Updated from 6:49 a.m. EDT
Here are 10 things you should know for Thursday, June 5:
1. -- U.S. stock futures were trading higher Thursday as the markets cheered the European Central Bank's unprecedented moves to help stimulate the eurozone economy.
The ECB on Thursday cut the refi rate to 0.15% and the marginal lending rate to 0.4% and decided in favor of slashing the deposit rate to negative territory for the first time at -0.1%. The decision demonstrated the ECB's commitment to fighting a prolonged period of low inflation that has been adding to worries over a faltering economic recovery.
2. -- Weekly initial jobless claims rose 8,000 to 312,000, which remains close to a seven-year low.
3. -- U.S. stocks on Wednesday rose modestly, as investors waited to hear a decision on interest rates from the ECB.
The S&P 500 added 0.19% to close at 1,927.88, the Dow Jones Industrial Average rose 0.9% to 16,737.53, while the Nasdaq climbed 0.41% to 4,251.64.
4. -- Sprint (S) and T-Mobile US (TMUS) have agreed on the broad outlines of a merger valuing T-Mobile at around $32 billion, The Wall Street Journal reported, citing people familiar with the matter.
The terms involve Sprint paying around $40 a share for T-Mobile in an acquisition that could happen early this summer, the people told the Journal. The companies are still working toward a formal contract. If the deal is completed, it would combine the country's third- and fourth-largest wireless operators
A deal would need the approval of the Federal Communications Commission and the Justice Department.
Sprint shares rose 3.6% in premarket trading to $9.74. T-Mobile shares rose 1% to $34.61.
5. -- An internal probe of General Motors' (GM) delay in recalling defective cars is expected to conclude there was no concerted cover-up, but that managers operating in isolation failed to make connections and act on evidence of problems now linked to fatal accidents, people familiar with the situation told the Journal.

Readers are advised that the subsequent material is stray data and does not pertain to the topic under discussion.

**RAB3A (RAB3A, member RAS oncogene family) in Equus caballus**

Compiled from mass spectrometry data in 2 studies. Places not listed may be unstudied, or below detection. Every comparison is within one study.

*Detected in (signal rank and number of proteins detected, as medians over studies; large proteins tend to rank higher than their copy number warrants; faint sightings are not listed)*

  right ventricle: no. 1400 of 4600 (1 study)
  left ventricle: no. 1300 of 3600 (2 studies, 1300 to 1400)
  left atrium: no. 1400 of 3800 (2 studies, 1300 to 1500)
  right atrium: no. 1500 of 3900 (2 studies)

The findings of the investigation by former U.S. prosecutor Anton Valukas will be released Thursday.
GM CEO Mary Barra is expected to outline new steps to overhaul GM's culture and management, including the departures of more employees, the people said.
6. -- Medtronic (MDT) is evaluating a takeover of London-based Smith & Nephew that could see the U.S. company move its tax domicile overseas, people familiar with the matter told Bloomberg.
Smith & Nephew, with a market value of about 9.5 billion pounds ($15.9 billion), is aware of Medtronic's interest as are investment banks, said two of the people. Medtronic's preparations for a bid are at an early stage and no offer is imminent, the people told Bloomberg.
Medtronic is a more serious bidder for Smith & Nephew than Stryker (SYK), another U.S. maker of medical devices, said one of the people. Stryker Chief Executive Officer Kevin Lobo said last week the company was in the early stages of evaluating a bid.
Medtronic shares fell 0.2% in premarket trading.
7. -- Twitter (TWTR) has considered buying online music services including Soundcloud and Spotify in recent months, The Financial Times reported.
Twitter, the microblogging site, has weighed up deals worth billions of dollars as it seeks to add a music service to its offering, the FT reported, citing three people familiar with the matter.
Ali Rowghani, Twitter's chief operating officer, has been the driving force behind its search for a music company, people familiar with the process said. He recently entered talks with Soundcloud, the Berlin-based audio site, the people told the FT.
8. -- Ciena (CIEN), the optical networking giant, said its fiscal second-quarter loss narrowed and it expects improved results in the second half of 2014.
The stock rose 12.6% in premarket trading to $21.39.
9. -- Amazon.com (AMZN) has asked customers to request an invitation to a launch event for an unspecified device on June 18 in Seattle.
According to The Verge and other publications, the event is likely for the launch of a 3D smartphone that has been rumored for months.
10. -- J.M. Smucker (SJM), the maker of jellies and jams, said Thursday that earnings in its fiscal fourth quarter fell 9% but adjusted profit of $1.21 a share beat Wall Street expectations.
The stock fell 0.7% in premarket trading to $102.15.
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-- Written by Joseph Woelfel
To contact the writer of this article, click here:Joseph Woelfel